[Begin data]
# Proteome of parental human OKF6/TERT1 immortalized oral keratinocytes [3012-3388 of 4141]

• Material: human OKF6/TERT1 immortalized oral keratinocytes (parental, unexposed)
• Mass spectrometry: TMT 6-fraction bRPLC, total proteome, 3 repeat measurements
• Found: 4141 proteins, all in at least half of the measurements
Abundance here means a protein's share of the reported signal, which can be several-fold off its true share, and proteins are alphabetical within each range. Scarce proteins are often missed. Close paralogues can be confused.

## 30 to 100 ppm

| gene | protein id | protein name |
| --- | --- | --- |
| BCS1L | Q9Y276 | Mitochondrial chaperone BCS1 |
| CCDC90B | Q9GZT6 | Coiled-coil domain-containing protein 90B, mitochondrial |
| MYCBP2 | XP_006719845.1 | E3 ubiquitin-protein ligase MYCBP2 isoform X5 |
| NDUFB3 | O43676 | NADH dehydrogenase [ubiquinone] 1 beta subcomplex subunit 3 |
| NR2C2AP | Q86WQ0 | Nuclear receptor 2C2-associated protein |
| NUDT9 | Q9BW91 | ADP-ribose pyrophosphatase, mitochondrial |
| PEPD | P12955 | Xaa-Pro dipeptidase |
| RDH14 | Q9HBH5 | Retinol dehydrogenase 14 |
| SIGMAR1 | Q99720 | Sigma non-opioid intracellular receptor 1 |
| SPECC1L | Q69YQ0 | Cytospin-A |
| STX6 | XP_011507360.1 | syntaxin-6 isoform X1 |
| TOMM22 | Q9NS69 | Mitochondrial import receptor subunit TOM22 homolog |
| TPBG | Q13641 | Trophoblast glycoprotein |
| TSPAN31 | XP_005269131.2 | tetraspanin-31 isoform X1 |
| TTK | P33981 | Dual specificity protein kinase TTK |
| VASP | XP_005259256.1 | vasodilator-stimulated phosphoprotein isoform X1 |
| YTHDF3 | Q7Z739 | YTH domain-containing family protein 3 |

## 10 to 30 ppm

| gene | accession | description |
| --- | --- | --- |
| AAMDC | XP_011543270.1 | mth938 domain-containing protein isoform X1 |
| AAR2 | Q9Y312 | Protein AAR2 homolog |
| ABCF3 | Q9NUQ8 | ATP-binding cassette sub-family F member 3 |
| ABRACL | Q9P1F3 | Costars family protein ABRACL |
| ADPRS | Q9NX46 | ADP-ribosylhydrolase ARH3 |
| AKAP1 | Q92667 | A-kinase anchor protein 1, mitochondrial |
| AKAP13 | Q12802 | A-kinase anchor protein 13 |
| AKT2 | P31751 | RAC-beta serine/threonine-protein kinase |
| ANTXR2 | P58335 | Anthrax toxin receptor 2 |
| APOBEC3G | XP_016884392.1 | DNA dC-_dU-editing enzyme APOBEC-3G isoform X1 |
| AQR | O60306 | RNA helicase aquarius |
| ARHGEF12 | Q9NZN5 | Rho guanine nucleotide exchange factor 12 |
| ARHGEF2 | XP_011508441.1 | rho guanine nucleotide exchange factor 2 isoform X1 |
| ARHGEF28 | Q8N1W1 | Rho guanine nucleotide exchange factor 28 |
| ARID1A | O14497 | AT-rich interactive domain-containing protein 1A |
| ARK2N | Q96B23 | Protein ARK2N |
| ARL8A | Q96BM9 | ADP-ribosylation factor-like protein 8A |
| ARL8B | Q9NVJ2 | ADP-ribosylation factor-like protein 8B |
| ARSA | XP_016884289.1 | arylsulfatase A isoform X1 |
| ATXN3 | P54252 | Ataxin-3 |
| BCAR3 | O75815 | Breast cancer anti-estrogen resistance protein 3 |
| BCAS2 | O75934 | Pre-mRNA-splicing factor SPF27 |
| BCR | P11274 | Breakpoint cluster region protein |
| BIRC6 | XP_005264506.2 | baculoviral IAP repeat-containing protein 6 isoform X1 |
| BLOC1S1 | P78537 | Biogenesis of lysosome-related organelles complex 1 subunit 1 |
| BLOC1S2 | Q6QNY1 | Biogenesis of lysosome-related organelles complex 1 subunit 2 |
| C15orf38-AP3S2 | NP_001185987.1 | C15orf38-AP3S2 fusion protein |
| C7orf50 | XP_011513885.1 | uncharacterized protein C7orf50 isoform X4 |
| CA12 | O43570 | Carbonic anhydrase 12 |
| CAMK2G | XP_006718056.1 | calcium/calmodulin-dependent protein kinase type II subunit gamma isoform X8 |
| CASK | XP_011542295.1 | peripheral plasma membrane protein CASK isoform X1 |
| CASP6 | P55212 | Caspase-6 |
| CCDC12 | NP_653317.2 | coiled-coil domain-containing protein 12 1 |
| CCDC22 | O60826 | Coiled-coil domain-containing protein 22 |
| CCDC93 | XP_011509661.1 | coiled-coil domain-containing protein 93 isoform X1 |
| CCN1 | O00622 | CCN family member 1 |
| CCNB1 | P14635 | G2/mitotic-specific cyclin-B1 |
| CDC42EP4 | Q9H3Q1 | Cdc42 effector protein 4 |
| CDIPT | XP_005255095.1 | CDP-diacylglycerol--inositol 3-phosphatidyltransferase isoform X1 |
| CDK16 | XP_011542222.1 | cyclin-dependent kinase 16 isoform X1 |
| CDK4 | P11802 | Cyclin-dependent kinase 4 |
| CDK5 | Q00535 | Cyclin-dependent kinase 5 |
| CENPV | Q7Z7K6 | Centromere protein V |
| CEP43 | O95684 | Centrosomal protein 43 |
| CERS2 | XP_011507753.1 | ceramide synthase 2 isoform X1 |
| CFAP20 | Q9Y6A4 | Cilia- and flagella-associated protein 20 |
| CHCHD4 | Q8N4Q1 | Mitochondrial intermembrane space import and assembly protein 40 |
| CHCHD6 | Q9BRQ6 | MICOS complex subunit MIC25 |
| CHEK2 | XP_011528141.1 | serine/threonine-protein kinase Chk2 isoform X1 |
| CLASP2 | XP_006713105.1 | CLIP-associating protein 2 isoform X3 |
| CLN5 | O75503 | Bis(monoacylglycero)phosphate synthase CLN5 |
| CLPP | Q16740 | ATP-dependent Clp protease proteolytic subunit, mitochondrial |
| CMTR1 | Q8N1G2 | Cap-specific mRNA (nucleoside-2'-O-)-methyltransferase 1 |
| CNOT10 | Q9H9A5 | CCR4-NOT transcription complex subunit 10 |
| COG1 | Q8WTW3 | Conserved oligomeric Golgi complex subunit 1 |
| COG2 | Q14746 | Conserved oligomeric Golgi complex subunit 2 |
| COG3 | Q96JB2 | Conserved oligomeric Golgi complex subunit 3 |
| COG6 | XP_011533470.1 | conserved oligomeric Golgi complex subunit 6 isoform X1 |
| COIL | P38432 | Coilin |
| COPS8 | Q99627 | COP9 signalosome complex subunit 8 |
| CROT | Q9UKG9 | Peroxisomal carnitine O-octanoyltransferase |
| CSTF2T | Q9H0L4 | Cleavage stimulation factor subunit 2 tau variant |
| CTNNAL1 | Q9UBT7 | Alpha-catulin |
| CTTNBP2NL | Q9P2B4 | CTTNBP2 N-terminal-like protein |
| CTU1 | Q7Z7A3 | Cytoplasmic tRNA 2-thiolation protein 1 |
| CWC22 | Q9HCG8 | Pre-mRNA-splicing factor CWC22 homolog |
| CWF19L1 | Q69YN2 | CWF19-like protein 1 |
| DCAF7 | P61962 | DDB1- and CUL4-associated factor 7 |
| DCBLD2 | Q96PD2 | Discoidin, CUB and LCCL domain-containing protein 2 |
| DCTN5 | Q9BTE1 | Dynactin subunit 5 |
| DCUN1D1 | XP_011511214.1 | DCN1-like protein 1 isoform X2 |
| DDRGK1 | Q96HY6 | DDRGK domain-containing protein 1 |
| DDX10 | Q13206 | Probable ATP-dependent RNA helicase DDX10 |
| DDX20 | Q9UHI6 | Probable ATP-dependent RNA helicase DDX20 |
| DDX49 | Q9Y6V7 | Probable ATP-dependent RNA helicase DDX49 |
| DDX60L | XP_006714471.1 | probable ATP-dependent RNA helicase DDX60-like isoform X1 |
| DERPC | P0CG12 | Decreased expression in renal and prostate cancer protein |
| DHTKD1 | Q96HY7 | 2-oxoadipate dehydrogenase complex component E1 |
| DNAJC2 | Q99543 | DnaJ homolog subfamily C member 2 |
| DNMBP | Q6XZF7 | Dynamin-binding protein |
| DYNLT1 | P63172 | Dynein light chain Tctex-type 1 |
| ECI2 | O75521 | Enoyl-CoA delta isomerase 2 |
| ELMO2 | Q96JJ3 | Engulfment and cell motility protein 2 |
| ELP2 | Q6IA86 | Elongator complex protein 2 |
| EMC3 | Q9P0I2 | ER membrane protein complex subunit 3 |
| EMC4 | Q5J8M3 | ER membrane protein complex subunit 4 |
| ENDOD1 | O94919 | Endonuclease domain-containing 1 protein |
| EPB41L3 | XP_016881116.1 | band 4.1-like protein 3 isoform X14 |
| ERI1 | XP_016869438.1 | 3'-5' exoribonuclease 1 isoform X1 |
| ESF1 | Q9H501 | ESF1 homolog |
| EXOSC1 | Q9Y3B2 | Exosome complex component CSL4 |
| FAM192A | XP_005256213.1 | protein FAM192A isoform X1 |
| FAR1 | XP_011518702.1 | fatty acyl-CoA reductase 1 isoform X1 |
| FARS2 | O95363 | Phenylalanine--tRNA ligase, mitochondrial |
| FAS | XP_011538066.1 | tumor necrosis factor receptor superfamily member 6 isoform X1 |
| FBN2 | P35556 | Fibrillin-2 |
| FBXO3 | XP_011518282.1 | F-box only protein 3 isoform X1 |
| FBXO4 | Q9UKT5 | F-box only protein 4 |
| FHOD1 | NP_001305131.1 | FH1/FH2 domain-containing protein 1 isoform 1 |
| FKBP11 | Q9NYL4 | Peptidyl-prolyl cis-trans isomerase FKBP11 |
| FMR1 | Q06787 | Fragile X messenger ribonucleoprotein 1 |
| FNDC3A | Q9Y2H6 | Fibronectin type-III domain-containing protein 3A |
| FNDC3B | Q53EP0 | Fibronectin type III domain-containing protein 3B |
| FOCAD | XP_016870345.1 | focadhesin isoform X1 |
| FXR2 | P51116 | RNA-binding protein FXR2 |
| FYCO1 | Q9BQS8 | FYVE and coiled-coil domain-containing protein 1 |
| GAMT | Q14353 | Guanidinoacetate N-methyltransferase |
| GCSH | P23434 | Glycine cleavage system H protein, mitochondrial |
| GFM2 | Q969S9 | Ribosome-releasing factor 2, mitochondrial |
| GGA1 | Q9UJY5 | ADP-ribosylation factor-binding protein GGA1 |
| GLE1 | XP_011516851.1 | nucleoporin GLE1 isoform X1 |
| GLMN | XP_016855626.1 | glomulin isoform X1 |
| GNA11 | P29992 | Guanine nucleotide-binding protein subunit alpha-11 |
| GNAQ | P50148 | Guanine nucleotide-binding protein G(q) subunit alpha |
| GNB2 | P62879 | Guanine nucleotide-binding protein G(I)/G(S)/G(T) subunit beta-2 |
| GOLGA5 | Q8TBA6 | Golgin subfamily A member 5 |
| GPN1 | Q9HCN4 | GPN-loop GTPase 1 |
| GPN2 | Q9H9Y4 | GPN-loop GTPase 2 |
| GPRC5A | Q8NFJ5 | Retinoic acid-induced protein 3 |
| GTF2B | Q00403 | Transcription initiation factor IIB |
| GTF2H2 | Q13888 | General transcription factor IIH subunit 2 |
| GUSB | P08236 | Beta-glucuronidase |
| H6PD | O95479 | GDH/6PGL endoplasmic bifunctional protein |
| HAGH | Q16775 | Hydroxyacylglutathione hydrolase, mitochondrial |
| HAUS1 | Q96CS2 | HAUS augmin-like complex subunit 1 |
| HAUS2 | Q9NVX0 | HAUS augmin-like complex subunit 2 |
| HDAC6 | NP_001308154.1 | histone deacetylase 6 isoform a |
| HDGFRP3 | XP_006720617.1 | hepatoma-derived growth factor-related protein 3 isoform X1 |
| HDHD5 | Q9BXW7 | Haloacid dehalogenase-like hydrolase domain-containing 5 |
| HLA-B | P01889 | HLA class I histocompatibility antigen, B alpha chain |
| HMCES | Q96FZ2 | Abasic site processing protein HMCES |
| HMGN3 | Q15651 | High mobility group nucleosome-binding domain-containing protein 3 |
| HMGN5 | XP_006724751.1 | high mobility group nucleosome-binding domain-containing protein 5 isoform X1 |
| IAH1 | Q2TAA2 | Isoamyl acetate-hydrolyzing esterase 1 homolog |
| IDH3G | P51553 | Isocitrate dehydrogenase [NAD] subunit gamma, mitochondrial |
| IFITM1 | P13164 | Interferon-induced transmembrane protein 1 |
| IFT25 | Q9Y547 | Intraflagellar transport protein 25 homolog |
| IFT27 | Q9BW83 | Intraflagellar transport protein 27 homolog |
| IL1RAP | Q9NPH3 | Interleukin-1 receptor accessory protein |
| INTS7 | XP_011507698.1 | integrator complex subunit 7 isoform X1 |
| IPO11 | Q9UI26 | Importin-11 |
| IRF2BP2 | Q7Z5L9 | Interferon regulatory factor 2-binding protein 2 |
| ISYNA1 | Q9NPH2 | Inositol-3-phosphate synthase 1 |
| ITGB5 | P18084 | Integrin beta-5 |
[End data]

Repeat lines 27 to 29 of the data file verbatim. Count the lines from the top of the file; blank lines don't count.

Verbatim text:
| gene | accession | description |
| --- | --- | --- |
| AAMDC | XP_011543270.1 | mth938 domain-containing protein isoform X1 |